I took several weeks off writing regularly. It’s not good for my soul, but I did it anyway. Like when you quit going to the gym, and then you realize you’re miserable and sluggish, but then you make lots of excuses about not having enough energy or not wanting to go. It gets really whiny and irritating. It was exactly like that. 

Today I wrote for a few minutes and it all bubbled back, the honesty, the simplicity, the truth of how I feel and who God is. I found him. I found me. Aaahhh.

It was easy, once the words started flowing, to realize where I am, the raw goodness of this place. Simply taking the time to actually say what is happening in my life – just the facts of right now, out loud or on paper – stirs up gratitude

On any given day, there are a million frustrations, but they are tiny. And they feel smaller after a nap. When I zoom out and look at the big picture, at the past week or month, I can see the movement. I can see the goodness of God and the comfort that he hasn’t let me go, even though I am still so tired and desperately unaware of my need for him.
I’m disappointed that I do not spend more time in prayer, the kind that results in change. Or simply the kind that results in me knowing what to do with my life. When I do pray, when I really listen, things happen.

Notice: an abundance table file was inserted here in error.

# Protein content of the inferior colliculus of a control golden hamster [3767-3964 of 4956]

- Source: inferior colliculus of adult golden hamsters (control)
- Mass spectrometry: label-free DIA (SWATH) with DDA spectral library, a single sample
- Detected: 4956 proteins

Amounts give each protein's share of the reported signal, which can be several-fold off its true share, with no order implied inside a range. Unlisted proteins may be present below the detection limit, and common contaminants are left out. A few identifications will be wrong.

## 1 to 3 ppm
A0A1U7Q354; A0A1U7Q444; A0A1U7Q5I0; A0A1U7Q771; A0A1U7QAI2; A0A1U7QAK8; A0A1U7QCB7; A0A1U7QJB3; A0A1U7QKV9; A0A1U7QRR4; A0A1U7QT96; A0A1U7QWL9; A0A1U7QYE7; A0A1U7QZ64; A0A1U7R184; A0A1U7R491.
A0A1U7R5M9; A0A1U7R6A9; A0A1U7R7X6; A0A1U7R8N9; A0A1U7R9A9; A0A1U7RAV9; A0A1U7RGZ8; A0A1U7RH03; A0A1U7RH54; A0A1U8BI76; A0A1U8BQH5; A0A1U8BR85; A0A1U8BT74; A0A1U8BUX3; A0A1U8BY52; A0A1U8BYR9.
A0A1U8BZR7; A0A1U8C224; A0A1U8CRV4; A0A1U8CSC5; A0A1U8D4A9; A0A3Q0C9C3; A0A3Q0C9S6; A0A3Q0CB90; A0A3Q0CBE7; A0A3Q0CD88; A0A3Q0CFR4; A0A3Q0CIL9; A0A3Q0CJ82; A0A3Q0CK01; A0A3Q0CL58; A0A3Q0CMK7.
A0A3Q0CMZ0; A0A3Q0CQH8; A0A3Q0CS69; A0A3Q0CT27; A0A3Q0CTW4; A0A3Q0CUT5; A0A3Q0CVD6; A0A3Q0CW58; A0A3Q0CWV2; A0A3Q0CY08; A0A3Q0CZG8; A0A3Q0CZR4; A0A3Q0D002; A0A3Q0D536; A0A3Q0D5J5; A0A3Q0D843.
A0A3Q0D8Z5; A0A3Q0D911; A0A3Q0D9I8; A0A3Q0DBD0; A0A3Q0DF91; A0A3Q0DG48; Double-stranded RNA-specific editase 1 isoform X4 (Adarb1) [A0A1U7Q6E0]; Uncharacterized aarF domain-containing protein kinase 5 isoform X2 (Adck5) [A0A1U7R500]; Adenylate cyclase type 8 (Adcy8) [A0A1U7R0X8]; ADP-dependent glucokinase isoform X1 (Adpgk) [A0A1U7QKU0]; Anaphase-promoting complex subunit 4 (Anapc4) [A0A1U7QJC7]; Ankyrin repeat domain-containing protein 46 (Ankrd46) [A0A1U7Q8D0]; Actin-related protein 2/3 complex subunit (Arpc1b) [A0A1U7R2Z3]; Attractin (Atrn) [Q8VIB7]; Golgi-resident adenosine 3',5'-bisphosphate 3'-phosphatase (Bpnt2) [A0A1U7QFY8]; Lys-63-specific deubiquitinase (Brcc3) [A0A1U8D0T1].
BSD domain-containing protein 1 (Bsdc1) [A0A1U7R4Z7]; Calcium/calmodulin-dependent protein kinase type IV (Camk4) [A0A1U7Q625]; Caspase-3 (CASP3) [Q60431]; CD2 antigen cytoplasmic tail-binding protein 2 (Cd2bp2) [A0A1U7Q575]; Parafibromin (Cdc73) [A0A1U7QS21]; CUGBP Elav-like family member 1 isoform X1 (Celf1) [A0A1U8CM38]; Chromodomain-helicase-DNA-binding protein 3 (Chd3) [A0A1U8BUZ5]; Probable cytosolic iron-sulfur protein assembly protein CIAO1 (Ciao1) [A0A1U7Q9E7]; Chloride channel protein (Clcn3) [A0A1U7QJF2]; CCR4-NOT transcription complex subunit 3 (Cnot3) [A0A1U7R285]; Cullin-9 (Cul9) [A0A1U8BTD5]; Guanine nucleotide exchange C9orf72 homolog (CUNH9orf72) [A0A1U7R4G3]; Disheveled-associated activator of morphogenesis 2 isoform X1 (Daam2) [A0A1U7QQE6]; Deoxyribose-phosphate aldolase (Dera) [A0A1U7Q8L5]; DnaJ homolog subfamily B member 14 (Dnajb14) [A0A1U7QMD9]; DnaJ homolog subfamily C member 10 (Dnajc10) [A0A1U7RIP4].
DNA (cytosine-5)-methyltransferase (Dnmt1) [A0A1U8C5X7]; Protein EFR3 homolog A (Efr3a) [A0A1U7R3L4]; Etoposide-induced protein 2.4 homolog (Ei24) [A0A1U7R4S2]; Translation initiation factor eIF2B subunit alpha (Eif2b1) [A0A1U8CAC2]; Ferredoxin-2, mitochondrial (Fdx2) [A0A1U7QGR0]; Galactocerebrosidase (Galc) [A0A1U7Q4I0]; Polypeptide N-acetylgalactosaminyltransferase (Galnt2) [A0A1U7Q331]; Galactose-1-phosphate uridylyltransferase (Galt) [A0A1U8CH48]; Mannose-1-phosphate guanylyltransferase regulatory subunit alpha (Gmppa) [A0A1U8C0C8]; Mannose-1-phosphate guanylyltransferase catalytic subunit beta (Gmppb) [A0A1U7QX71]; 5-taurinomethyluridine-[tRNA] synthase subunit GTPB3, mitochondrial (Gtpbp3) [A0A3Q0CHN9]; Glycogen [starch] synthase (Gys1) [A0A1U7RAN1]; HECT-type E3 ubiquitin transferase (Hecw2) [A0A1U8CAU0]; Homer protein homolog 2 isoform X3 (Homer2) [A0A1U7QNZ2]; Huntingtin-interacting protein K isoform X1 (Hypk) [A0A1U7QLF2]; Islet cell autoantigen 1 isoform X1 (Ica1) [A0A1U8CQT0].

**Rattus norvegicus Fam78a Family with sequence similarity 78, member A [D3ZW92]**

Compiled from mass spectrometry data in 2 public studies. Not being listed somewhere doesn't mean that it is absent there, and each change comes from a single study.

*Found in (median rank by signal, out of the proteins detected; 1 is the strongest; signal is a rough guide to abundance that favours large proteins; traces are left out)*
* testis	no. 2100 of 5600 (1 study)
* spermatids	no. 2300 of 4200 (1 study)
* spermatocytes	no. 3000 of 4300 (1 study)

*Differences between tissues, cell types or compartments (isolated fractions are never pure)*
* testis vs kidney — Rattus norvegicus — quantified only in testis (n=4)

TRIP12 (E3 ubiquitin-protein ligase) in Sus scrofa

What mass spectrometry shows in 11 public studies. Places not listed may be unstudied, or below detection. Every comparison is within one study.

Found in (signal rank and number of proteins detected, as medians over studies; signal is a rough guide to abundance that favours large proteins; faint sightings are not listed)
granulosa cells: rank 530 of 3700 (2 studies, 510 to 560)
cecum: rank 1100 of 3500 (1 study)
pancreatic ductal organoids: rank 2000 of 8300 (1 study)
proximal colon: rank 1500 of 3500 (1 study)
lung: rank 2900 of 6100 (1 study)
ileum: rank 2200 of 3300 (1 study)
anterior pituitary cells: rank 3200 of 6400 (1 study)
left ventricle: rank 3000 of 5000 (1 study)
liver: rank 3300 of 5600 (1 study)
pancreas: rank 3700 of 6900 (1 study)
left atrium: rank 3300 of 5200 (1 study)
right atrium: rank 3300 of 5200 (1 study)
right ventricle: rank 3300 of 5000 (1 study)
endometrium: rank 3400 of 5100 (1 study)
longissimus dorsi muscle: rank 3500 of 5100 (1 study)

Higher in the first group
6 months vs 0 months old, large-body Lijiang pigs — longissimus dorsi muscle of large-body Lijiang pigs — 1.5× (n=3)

I forget though. I try to do things on my own and get frustrated. The noise still silences The Great Whisperer, who refuses to shout over the din of everyone else

But I love that about God. He muses calmly and confidently, “No, I’m not playing the shouting game. I will not compete with the idols for your attention. I will not jump into the anxiety arena and stress you out with my voice.” 

“No, you have to be quiet first. You have to come to me, like a child, simply, almost silently. It’s good for you to do it. When you’re quiet, you remember you do not have to impress me. You remember that I am not just another idol demanding your time, shouting for your attention. You remember that I’m the place you leave the stress and where you find your peace.” 

“You have to get quiet to hear me, but I don’t feel bad about that at all. I know that’s exactly what you need.”
“You’re welcome.”
[Photo credit: http://www.stillwatermpc.org]